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I discovered yogurt decades ago in college. It wasn’t really an “in” thing until then. I quickly learned to love it and tried all flavors. Back then Dannon was about the only kind in the store. As it became popular, more and more brands appeared.
In my 20’s I started reading about healthy eating and learning about something called “probiotics.” I started looking for yogurt with “live” culture and trying to eat healthy. Many brands are full of thickening agents, artificial colors and flavors and yucky preservatives. Best to steer clear of those. I would buy a large container of plain yogurt and make a small container with vanilla flavoring, fruit and/or honey to take for lunch many days of the week.
Now the catch phrase to remember is “grass-fed.” For some years, that phrase made me think of beef for dinner. Then again I read more and learned that “grass-fed” dairy products are healthier for us. It has a more healthful balance of omega-3 to omega-6 fatty acids. Grass-fed yogurt is creamy, luscious and delicious and contains active cultures. There are subtle differences in flavor with herbal top notes. Be sure to look for yogurt marked “100% grass-fed.” There are some brands that say “grass-fed” and it only means at some point in their lives, the cows had grass. It does not guarantee that there was no “industrial farming” practices. When cows are allowed room to roam and graze on grass they naturally leave manure. Manure is rich in nitrogen, an organic compound that is necessary for soil health. Healthy soil produces healthy grass which in turn feeds the cows and helps prevent soil erosion and cleans the air by sequestering excess carbon from the atmosphere. My favorite local grower sells pecans raised by a friend in Georgia. Her grass-fed cattle munch grass around the pecan trees and fertilize the trees. Result is healthy pecan trees with bumper crops.
I began to look at organic grass-fed yogurt and milk. One brand is Organic Valley. Organic Valley isn’t a “corporation” – it’s a cooperative of family farmers whose values include organic farming practices, welfare of the animals, and sustainable grazing. The average herd size in the cooperative is about 71 cows (with 1,618 dairy farmers in the cooperative). Another brand is Dreaming Cows. Their yogurt is made in Jumping Gully Dairy, one of three family owned, grass based, New Zealand-style rotational grazing dairies. Located in Southern Georgia, their cows graze year round on lush green pastures. My sister’s favorite yogurt is Stoneyfield which began as an organic farming school in New Hampshire. Now it represents a huge network of food producers made up of hundreds of organic family farms, thousands of organic cows, and over 200,000 organic acres. No matter where you live, seek out organic dairy producers and support them. Yes, organic does cost more, but I think it’s worth it for our health and our planet. If in doubt regarding a brand, go to the company’s website and read about who they are and how they practice farming.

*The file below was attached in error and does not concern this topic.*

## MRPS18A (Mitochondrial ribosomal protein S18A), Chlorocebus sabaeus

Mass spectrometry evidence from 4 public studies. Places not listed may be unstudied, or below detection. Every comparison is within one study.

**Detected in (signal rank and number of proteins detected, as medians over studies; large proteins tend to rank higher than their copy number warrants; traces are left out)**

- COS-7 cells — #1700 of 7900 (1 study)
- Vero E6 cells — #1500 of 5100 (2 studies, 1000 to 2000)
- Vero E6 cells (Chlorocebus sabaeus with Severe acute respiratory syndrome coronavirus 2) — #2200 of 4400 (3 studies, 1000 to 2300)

Health Benefits of Yogurt
Health benefits of yogurt range from protecting against osteoporosis to relieving irritable bowel disease and aiding digestion, but these depend on the type of yogurt consumed. Added sugar and processing can make some yogurt products unhealthy. Yogurt starts as fresh milk or cream. It is often first pasteurized, then fermented with various live bacteria cultures, and incubated at a specific temperature to encourage bacteria growth. The culture ferments the lactose, the natural sugar found in milk. This produces lactic acid, which gives yogurt its distinctive flavor.
The science-based health benefits of natural yogurt include:
- Rich in important nutrients like calcium, vitamin B-2, vitamin B-12, potassium, and magnesium
- High in protein (about 9 grams per 6-ounce serving)